Egypt on the brink of a civil war 30.07.2013

Egypt on the brink of a civil war

30.07.2013
 
Egypt on the brink of a civil war. 50745.jpeg

Clashes between the police and supporters of Mohammed Mursi in Cairo resulted in several deaths and injuries. The information on the number of victims is contradictory. The situation in Egypt remains tense. The authorities and observers fear that the conflict may escalate into a civil war. The army is said to be doing everything possible to prevent this from happening.

The Egyptian military began to act against the “Muslim Brotherhood" who refused to recognize the authority of the Transitional Government. The Army issued a recent statement encouraging Islamists to join the “road map" of political settlement within 48 hours. The Islamists are also determined.

On Thursday, the leader of the “Muslim Brotherhood" Mohammed Badie called on his supporters to return the slogans of the revolution of January 25, 2011. This has to do with the continuation of peaceful protests in support of Mursi. An online statement talks about the necessity to reject the bloody military coup accompanied by numerous crimes. Fierce fighting between security forces and Islamists has been ongoing in Cairo and Alexandria since Friday. According to official data at least 80 people were killed, and there are hundreds of wounded.

 

Recently, millions of demonstrators demanded the resignation of President Mohammed Mursi who carried out the policy of Islamization of the country. Supporters of the liberal opposition accused the head of state of an attempt to establish a dictatorship. However, the removal of President Mursi from power did not lead to the resolution of the protracted political crisis. Numerous supporters of the Islamists outraged by the actions of the army took to the streets of Cairo. The military coup took place in Egypt on July 4, when head of the armed forces announced the removal of Mursi from power and the suspension of the constitution.

Later, the Islamists launched an unsuccessful attempt to free the legitimately elected President. Numerous demonstrators approached the barracks of the National Guard where Mursi was thought to be hiding. After an unidentified officer shot and killed an Egyptian, the military broke up the protest. 70 people were killed in clashes and hundreds injured. The tragic events in central Cairo became a serious warning, both for the military and for the entire Egyptian society. The danger of escalation of the conflict between the supporters and opponents of the Islamists to a civil war has increased dramatically. The military coup ended with the change of government in Egypt, and all attempts of “Muslim Brotherhood" to protest against the removal of Mursi have failed. Head of the Constitutional Court Adly Mansour who has agreed to form a government of technocrats and liberals was appointed Interim President.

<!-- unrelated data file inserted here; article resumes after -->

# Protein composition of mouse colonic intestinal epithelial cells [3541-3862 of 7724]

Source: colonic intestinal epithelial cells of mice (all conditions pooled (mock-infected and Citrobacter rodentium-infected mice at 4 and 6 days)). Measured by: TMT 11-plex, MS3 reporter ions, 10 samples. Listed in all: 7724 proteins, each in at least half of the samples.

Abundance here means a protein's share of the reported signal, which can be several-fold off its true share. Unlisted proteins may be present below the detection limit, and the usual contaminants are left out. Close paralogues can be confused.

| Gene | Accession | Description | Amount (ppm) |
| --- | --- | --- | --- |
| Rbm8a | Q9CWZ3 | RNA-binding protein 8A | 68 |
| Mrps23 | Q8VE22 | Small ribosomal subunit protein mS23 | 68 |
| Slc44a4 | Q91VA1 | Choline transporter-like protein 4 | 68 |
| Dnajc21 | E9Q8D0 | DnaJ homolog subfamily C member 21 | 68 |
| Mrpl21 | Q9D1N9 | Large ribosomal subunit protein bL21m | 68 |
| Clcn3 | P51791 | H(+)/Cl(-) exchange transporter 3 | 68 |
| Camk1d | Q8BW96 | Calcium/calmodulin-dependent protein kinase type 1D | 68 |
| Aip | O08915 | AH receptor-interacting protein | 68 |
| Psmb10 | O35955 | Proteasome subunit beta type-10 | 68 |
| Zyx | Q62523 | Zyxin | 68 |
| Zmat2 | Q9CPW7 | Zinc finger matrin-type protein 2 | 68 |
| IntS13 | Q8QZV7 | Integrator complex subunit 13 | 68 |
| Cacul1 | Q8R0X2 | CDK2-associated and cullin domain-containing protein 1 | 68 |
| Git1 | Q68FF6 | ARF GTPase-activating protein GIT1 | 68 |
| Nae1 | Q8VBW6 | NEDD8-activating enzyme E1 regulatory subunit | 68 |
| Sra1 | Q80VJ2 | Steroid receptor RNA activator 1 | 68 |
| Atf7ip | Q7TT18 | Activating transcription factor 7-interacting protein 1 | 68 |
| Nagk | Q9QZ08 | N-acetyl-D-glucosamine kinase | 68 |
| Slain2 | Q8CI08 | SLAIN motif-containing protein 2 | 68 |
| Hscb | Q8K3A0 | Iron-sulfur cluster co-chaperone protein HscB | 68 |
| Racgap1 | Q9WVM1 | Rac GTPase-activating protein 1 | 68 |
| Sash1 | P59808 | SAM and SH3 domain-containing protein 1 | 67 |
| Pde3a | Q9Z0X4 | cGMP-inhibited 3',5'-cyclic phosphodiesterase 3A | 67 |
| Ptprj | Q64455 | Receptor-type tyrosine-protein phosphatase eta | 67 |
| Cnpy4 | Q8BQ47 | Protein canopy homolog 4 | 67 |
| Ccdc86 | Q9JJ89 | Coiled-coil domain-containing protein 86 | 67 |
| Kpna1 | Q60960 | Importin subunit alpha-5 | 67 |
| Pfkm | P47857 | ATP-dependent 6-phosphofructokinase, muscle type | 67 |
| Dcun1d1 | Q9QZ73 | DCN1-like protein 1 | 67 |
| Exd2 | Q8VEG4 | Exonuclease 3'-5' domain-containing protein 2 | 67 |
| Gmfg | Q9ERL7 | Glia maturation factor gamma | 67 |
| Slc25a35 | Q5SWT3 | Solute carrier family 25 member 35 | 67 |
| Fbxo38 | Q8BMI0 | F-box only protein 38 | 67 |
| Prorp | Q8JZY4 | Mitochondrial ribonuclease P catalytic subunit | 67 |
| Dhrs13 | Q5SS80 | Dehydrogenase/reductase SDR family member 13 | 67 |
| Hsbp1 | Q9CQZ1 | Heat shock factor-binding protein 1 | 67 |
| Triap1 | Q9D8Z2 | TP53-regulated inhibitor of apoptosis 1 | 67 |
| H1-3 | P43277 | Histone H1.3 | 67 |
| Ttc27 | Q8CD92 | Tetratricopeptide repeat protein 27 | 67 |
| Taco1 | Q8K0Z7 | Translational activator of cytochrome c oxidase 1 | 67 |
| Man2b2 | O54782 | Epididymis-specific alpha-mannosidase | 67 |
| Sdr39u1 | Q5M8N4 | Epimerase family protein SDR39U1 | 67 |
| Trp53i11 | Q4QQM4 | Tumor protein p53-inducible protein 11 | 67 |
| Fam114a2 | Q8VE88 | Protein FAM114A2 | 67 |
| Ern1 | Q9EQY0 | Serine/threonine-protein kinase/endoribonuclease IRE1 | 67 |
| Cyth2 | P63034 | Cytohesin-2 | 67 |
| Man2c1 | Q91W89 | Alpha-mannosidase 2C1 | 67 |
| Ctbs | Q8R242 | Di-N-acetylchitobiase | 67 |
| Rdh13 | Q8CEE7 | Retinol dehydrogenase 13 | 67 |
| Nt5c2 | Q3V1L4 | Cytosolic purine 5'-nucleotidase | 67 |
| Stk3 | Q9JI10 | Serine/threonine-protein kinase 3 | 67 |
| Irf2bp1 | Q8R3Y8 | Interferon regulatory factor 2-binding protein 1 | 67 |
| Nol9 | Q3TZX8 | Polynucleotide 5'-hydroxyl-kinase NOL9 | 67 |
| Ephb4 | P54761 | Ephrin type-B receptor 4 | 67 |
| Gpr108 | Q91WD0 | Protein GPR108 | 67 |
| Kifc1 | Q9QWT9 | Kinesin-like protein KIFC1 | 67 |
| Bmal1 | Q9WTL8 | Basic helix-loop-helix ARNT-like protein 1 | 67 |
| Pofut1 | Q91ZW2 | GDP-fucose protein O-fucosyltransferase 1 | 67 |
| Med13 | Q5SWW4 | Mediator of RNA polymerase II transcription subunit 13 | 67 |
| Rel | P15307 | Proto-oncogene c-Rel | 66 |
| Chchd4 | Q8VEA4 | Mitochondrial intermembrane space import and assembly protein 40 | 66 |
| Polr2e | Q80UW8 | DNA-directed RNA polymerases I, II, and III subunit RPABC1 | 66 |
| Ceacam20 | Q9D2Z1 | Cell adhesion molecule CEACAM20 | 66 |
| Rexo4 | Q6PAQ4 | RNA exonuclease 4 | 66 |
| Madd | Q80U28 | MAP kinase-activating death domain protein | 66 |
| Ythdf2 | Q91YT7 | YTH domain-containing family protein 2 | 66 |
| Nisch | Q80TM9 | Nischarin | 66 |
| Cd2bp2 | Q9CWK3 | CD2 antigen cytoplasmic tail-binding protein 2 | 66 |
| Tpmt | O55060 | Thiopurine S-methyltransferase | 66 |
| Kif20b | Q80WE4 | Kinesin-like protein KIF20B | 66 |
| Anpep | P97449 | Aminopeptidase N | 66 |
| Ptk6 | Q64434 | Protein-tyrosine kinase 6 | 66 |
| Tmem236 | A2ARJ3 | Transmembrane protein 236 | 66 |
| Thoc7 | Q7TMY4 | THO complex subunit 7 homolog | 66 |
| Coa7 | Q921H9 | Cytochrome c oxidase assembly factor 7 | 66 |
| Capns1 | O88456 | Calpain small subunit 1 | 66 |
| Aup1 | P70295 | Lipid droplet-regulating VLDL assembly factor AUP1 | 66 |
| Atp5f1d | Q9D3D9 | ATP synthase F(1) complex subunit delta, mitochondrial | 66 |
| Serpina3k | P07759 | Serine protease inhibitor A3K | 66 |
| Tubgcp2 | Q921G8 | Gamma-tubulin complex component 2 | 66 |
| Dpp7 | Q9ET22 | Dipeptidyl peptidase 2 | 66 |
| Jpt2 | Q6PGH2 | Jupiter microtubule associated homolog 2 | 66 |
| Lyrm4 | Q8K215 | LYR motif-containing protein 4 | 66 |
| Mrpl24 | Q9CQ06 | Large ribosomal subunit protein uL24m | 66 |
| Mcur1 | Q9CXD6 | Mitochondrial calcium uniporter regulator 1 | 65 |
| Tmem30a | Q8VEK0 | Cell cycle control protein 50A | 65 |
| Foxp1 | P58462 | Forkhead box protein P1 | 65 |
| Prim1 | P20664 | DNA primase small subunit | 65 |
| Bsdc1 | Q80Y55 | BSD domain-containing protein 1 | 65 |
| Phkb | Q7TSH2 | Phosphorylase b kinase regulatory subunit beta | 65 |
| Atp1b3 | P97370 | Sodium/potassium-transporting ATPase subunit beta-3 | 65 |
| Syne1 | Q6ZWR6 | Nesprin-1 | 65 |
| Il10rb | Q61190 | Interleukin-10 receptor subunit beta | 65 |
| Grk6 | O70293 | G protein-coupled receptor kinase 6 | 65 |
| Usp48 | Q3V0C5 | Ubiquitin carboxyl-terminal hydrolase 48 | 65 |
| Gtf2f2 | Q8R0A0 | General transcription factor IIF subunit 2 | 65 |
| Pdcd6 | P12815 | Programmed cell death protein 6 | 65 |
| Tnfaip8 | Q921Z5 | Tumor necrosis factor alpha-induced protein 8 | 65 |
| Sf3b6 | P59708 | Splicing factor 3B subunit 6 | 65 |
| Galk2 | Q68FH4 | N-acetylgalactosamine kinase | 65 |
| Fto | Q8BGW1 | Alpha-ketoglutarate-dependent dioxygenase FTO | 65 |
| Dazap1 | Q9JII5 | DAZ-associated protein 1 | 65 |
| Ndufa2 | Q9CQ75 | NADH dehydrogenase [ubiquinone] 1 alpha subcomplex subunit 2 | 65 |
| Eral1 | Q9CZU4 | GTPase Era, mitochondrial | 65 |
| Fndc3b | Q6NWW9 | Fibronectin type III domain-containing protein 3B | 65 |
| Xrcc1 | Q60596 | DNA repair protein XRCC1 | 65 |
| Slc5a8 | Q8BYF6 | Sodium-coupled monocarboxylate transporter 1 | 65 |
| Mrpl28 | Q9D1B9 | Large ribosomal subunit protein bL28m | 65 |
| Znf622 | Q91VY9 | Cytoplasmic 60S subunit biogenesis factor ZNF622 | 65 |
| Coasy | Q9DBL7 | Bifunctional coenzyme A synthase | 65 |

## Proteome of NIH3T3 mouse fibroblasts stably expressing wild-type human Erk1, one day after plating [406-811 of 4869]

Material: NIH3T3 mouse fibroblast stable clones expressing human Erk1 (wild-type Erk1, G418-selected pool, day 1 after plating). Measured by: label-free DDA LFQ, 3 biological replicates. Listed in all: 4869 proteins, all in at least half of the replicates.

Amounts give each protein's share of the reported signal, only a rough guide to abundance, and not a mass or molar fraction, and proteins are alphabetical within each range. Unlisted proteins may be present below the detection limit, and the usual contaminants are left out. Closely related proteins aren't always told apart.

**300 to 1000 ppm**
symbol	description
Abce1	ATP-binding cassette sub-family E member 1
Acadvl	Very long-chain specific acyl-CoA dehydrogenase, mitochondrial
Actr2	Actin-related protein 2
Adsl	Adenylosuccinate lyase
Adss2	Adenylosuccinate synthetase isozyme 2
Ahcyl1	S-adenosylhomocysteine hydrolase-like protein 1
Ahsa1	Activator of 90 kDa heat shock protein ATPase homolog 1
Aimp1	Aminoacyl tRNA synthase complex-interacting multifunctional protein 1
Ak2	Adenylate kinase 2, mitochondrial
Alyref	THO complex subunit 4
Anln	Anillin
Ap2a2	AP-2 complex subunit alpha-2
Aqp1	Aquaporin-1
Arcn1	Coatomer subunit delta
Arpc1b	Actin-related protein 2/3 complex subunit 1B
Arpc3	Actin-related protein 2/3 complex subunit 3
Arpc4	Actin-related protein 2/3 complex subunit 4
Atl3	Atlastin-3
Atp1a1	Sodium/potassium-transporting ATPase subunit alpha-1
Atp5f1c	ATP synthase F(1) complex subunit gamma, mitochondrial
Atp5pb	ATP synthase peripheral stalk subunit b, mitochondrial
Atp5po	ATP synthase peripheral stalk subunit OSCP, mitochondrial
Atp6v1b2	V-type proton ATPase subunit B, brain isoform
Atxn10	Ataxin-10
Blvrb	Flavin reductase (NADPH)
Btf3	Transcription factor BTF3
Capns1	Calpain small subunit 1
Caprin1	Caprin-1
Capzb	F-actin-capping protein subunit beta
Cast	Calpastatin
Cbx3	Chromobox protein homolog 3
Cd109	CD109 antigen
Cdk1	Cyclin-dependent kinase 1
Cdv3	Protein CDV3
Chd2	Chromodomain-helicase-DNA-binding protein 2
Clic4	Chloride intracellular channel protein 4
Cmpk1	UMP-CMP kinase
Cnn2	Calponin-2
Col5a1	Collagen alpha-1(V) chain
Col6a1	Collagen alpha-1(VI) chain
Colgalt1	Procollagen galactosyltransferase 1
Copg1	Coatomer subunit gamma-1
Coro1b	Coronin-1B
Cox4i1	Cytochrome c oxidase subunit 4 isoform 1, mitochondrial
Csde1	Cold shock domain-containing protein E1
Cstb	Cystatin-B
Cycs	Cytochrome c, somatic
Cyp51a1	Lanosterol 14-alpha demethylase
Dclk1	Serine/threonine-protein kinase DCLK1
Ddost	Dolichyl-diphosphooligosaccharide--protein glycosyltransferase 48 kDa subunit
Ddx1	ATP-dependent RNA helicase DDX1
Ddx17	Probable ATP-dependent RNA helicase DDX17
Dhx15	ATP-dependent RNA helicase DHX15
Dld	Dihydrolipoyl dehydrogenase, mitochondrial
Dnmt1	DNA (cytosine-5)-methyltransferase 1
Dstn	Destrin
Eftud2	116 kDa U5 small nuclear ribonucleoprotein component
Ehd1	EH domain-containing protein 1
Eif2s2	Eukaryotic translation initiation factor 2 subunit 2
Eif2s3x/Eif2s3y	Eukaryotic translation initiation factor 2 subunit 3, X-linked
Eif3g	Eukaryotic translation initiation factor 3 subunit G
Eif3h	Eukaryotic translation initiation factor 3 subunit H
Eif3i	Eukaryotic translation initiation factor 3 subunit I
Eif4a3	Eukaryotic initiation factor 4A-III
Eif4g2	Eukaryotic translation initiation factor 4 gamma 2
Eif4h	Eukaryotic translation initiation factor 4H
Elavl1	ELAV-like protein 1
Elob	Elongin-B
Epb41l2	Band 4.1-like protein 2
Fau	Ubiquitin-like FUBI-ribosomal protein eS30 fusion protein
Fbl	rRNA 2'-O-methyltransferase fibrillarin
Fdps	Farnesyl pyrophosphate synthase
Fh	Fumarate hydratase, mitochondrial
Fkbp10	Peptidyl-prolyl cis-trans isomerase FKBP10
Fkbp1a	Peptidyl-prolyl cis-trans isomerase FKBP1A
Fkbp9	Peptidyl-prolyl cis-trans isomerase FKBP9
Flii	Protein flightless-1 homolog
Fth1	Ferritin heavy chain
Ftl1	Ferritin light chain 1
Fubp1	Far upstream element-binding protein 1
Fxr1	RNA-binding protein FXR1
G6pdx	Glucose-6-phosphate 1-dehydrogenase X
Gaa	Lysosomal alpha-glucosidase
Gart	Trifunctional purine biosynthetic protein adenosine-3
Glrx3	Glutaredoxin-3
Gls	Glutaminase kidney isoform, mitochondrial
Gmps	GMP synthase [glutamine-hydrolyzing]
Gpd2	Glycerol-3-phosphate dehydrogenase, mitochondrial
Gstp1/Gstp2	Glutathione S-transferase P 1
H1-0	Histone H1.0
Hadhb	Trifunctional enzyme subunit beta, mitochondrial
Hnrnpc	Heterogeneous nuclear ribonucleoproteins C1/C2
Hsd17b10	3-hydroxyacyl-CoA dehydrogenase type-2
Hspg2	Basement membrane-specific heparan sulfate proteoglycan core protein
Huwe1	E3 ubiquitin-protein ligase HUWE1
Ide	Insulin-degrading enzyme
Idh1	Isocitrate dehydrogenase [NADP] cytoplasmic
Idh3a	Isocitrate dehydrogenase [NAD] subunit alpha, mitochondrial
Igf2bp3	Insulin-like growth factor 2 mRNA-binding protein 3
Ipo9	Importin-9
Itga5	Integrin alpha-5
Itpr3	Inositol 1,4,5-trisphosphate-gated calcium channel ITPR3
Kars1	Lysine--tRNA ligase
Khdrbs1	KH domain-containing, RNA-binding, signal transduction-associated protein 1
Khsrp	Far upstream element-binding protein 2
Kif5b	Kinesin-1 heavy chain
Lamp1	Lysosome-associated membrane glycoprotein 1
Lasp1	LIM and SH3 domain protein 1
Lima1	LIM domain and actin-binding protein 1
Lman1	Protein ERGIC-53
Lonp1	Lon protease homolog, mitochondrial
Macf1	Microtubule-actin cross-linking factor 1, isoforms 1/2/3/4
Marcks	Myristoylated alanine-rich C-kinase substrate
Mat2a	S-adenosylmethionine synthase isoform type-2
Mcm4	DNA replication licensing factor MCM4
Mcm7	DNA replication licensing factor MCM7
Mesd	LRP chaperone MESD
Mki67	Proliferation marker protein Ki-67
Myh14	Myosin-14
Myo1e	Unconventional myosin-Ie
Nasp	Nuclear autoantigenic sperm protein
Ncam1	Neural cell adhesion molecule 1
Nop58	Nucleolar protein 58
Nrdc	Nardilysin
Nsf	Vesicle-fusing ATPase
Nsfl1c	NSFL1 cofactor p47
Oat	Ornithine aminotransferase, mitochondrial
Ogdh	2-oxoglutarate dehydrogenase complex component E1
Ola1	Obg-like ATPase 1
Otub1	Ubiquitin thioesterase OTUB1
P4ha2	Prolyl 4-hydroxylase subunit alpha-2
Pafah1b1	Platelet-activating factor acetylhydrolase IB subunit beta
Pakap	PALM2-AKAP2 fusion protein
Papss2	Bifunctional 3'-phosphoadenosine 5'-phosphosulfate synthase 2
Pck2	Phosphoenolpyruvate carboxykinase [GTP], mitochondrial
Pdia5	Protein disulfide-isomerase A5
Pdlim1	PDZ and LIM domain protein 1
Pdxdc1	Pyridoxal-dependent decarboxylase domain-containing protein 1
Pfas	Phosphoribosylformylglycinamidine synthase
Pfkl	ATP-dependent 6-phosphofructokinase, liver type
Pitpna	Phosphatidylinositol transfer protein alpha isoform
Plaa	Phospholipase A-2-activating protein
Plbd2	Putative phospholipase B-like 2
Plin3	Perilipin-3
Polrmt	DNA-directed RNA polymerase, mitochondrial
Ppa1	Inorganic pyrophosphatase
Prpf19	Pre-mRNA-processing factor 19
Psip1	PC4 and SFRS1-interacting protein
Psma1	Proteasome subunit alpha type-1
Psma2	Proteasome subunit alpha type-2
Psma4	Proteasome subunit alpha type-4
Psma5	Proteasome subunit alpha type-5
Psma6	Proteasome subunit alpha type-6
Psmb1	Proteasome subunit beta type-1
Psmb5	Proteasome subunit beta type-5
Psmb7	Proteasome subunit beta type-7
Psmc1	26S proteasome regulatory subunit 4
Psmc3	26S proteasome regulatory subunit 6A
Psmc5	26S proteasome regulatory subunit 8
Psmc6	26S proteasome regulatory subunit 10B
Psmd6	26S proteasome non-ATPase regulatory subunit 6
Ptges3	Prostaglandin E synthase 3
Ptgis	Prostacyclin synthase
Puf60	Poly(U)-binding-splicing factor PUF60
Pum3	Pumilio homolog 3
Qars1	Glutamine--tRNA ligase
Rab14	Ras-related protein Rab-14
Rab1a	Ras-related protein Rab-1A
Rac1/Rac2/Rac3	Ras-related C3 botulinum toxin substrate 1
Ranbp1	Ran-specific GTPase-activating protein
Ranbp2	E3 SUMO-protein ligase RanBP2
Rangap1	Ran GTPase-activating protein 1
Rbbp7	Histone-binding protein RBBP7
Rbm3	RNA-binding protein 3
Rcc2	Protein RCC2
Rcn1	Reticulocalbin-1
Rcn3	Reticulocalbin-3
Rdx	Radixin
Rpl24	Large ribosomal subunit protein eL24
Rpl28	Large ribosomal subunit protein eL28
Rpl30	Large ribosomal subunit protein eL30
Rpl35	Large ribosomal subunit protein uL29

Meanwhile, numerous clashes between supporters and opponents of Mursi are ongoing across the country. The U.S. and EU call on the military to abandon the disproportionate use of force against demonstrators.

It is not clear how long riots that engulfed dozens of Egyptian cities may continue. The army promises to do everything possible to protect civilians and prevent the outbreak of a civil war. The authorities suggested amending the constitution and holding a referendum. Many Egyptians seem to be tired of the revolutionary upheavals and are ready to support a return to order. Observers do not rule out the possibility that the country could return to a modified constitution of 1971, adopted during the time of Hosni Mubarak. The most radical parties will be excluded from the political life of Egypt.

The rule of Mursi who had not been able to cope with the economic crisis, ended ingloriously, and now the army, with the support of local liberals, is establishing its rules. Persecution of the supporters of “Muslim Brotherhood" is getting more intense. In the first days of July over 300 members of the movement were arrested.

On Friday, the media reported that the Public Prosecutor’s Office ordered to arrest the former Egyptian President Muhammad Mursi for 15 days and interrogated him about the circumstances of his escape from prison in 2011. According to published reports, the Egyptian prosecutor’s office suspects that the escape of prisoners from the activists of the Islamist movement “Muslim Brotherhood", including Mursi, was organized with the participation of the militant Palestinian terrorist organization Hamas. Mursi is facing charges for murder of prisoners and prison guards, as well as kidnapping of soldiers. On Sunday, Acting President Mansour Adly authorized the Prime Minister to give the army the right to arrest citizens to stop violence in the country.

Most likely, the situation in Egypt will remain volatile for a long time. Parliamentary elections will be held no earlier than February of 2014, and until then the country will be governed by the interim government that not everyone is happy with. At the same time, the army was able to win the support from the outside. Saudi Arabia and other Middle Eastern states have agreed to give Egypt $5 billion of aid to stabilize the economy. At the same time, any possible attempts of the Islamists to recover ground lost while in power are most likely doomed to failure.
 
Yuri Sosinski-Semikhat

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